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Leicestershire Centre for Integrated Living

UK designer's wheelchair innovation wins $1m Toyota prize

Date: 18/12/2020
Summary: A Scottish designer has won $1m (£753,000) to fund the manufacture of his innovative smart-wheelchair.

Andrew Slorance, who uses a wheelchair himself, won the Toyota-run global Mobility Unlimited Challenge.

Inventors were invited to submit smart technologies to improve the lives of people with lower-limb paralysis.

The Phoenix I uses smart sensors to detect if the user is leaning forward or backwards and adjusts its centre of gravity to prevent tipping or falling.

Phoenix Instinct chief executive Mr Slorance said winning was "out of this world... incredible".

And he was "thrilled to be leading the smart-wheelchair revolution".

Mr Slorance started using a wheelchair 37 years ago after injuring his spinal chord falling from a "gigantic" tree as a 14-year-old.

"I remember having an extraordinary feeling of disbelief that this was actually happening," he said.

"Then I remember branches breaking across my face as I fell towards the ground."

Having to use a wheelchair he describes as "25kg [four stone] of steel", he felt "devastated" and "judged as disabled" when he had to use it.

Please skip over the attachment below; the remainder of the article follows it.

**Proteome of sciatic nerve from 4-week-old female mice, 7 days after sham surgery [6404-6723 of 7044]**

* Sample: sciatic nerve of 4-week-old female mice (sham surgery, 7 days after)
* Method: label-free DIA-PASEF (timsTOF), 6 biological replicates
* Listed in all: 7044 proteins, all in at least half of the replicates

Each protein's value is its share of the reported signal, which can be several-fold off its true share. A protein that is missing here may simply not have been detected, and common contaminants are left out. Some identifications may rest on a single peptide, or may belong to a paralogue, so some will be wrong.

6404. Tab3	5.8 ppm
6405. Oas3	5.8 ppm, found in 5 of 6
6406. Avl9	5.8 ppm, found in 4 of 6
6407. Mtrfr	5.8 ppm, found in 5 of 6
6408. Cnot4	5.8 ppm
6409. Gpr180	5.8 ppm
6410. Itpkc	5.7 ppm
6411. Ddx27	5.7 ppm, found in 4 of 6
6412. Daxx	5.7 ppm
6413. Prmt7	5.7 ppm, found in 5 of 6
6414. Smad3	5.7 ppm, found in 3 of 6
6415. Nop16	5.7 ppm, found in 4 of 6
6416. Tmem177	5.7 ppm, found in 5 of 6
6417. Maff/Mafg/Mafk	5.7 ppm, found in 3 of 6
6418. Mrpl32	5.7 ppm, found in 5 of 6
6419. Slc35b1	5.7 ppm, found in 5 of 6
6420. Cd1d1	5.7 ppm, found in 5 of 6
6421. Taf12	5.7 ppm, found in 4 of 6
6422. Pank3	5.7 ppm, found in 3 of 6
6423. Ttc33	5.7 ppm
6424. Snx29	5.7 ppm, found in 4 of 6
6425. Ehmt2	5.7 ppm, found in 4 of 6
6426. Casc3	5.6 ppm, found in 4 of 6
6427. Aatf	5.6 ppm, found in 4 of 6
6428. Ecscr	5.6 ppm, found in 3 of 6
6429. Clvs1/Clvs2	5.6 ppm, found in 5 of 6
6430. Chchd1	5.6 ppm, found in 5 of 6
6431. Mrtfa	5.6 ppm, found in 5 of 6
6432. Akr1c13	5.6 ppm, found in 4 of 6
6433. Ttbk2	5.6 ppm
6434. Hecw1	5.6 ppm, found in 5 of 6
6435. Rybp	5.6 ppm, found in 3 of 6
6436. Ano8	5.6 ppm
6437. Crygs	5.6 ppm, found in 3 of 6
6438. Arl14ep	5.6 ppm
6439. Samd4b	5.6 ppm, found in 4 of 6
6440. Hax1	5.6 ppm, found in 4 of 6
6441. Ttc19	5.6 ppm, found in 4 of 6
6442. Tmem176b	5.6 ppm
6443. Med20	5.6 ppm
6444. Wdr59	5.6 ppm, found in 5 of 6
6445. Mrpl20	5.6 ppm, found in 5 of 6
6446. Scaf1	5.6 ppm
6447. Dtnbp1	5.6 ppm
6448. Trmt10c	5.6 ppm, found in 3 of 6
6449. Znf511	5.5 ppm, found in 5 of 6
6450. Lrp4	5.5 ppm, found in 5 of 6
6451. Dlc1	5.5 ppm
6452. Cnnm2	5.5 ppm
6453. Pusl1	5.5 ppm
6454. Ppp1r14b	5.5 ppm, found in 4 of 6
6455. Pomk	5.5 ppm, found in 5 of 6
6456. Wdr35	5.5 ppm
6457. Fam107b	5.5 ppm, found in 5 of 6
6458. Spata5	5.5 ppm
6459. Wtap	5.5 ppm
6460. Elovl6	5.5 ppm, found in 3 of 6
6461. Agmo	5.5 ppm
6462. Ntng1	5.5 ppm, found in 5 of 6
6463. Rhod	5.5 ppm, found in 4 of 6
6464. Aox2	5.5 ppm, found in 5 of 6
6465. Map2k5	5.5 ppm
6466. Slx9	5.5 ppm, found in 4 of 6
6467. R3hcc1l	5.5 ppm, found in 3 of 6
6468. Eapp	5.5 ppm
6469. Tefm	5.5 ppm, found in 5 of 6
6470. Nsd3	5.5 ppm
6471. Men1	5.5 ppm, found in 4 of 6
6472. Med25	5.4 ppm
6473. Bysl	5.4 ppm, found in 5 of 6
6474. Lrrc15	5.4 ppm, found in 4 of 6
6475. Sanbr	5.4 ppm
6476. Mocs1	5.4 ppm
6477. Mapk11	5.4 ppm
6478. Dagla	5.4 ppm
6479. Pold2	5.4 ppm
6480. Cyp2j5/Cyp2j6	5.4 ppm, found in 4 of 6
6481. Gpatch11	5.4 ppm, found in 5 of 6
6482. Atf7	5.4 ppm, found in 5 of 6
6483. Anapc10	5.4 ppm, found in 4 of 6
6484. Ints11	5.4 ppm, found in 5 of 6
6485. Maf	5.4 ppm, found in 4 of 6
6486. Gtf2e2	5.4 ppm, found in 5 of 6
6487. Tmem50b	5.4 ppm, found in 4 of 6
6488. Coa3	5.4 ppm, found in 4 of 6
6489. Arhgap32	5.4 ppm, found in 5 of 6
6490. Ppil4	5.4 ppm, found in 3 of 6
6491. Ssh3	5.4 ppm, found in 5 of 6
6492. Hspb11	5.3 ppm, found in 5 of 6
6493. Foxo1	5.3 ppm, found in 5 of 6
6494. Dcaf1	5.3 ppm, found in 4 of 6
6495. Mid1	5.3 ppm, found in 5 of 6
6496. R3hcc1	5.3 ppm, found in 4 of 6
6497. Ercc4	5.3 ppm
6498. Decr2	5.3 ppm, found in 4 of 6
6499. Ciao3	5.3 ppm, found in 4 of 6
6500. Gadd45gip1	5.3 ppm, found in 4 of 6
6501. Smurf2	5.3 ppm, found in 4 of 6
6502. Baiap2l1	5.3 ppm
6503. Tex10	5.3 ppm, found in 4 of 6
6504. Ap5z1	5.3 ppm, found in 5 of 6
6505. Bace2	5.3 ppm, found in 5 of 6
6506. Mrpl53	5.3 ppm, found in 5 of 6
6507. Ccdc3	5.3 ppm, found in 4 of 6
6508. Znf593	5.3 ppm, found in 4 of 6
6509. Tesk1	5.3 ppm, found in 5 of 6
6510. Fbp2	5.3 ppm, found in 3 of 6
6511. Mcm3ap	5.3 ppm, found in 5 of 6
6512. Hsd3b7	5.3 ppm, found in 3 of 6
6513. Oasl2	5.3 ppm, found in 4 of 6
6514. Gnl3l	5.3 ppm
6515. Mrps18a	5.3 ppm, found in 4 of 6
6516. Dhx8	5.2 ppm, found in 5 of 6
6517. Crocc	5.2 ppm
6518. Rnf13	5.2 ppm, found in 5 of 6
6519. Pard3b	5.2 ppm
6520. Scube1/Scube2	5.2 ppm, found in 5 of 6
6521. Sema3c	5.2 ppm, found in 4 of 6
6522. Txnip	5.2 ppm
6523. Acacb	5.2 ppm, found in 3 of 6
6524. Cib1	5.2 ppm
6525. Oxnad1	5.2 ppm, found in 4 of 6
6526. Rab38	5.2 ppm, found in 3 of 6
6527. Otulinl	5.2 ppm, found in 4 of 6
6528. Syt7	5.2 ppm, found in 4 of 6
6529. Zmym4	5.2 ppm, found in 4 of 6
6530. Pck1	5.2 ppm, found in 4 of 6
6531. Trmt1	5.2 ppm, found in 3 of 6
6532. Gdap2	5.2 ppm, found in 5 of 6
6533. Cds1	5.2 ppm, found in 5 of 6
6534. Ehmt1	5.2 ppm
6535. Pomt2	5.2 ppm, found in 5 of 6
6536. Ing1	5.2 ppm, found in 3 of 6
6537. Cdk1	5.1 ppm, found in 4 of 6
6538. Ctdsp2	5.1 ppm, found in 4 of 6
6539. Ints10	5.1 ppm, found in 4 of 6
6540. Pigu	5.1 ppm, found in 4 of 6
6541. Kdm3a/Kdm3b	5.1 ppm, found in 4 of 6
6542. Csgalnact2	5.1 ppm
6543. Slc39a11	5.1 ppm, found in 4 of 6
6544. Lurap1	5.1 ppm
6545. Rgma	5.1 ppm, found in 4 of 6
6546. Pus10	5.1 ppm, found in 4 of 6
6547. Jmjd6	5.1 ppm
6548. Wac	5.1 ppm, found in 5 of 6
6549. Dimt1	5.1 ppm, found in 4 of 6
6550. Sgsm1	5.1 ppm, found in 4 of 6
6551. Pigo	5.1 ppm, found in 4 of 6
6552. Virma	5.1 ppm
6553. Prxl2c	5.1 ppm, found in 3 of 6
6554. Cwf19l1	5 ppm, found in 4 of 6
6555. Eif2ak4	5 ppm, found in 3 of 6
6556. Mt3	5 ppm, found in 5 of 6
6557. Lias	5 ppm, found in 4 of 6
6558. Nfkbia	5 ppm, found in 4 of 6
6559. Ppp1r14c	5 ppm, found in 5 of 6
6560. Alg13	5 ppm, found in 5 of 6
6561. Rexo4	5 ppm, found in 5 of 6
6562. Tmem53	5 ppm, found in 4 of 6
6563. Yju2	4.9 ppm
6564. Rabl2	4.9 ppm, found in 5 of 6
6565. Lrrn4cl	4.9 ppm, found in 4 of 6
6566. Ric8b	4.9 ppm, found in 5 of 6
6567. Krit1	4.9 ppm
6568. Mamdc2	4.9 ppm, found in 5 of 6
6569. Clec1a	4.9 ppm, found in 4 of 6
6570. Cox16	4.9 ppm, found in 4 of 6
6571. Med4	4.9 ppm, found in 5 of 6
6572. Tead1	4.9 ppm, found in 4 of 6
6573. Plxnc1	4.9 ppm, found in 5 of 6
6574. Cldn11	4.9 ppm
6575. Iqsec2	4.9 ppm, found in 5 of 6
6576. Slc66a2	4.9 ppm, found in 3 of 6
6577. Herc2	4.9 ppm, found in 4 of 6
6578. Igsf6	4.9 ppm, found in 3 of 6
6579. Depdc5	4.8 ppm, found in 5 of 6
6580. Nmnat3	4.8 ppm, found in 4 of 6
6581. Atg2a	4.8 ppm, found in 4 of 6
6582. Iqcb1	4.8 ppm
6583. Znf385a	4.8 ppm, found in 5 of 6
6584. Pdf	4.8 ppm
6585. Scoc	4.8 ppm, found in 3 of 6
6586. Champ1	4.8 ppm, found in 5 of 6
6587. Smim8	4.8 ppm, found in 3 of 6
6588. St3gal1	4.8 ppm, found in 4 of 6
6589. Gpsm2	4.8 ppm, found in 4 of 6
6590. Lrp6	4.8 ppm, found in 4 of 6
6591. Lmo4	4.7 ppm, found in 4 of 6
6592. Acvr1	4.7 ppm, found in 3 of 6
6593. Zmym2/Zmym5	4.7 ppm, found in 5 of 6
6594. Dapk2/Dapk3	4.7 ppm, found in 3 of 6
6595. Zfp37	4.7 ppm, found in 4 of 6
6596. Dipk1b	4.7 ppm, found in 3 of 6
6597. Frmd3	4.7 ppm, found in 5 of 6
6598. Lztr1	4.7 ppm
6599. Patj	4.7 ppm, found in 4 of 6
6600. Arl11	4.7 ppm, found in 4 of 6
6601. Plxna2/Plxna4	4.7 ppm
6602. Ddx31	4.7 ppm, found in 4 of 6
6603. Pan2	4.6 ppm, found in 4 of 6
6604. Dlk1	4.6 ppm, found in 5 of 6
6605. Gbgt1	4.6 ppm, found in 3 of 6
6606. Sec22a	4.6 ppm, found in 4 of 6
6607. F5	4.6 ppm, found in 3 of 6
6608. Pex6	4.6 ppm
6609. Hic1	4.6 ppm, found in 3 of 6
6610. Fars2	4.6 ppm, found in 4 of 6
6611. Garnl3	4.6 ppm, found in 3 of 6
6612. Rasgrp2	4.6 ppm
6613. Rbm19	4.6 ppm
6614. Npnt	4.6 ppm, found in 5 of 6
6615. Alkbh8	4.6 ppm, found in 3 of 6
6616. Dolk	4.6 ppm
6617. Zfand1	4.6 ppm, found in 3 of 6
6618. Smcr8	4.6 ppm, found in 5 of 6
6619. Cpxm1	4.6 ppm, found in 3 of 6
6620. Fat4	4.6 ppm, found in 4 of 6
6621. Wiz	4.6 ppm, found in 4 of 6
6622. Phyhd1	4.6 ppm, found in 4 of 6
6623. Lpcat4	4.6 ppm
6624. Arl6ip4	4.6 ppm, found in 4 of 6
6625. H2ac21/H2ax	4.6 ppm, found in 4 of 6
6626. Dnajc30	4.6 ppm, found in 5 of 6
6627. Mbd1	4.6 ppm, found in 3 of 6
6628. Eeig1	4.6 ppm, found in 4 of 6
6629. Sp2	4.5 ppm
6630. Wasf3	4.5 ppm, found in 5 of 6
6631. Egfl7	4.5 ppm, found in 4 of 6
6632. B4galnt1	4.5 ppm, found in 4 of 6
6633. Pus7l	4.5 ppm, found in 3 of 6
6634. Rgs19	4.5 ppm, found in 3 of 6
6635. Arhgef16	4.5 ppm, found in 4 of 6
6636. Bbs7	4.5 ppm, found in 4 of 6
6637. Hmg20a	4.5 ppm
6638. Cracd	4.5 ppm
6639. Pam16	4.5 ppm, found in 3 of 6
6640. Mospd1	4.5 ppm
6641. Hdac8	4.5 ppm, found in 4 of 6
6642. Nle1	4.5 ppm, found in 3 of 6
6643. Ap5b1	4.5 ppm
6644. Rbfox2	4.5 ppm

"Since then, nothing has really happened in wheelchairs," he said.

"They've made them smaller or more compact.

"But the technology hasn't changed for nearly four decades."

The team of five at Phoenix Instinct used a "mammoth" amount of 3D printing to perfect the winning design, an ultra-lightweight manual wheelchair made from carbon fibre.

"You 3D print it, hold it and look at it," Mr Slorance said.

"You can sit in it and if it doesn't feel right, you print another one.

"Then, you make mould tools. We can fine-tune and tweak it."

The company, based in Forres, Moray, will produce the Phoenix I in-house to keep it cost-effective.

The aim is for it to cost £4,000-£5,000 and be on the market within two years.

"It's still a lot of money for a wheelchair," Mr Slorance said.

"But for what it can do compared to the other brands that are still using 1980s technology, I think it's a good buy."

More than 80 teams from 28 countries entered the competition, launched in 2017.

The winner was set to be announced at the Tokyo Paralympics this summer.

But the Games have been postponed to 2021 because of the coronavirus pandemic.

The five finalists included teams from Italy, Japan and America, with devices such as a hybrid exoskeleton on wheels.

Each will receive $500,000 to develop prototypes of their design.

Mr Slorance said: "My experience, as a wheelchair user, has allowed me to solve a considerable problem.

"Maybe that decision in 1983 will be offset by the good stuff."

Source: BBC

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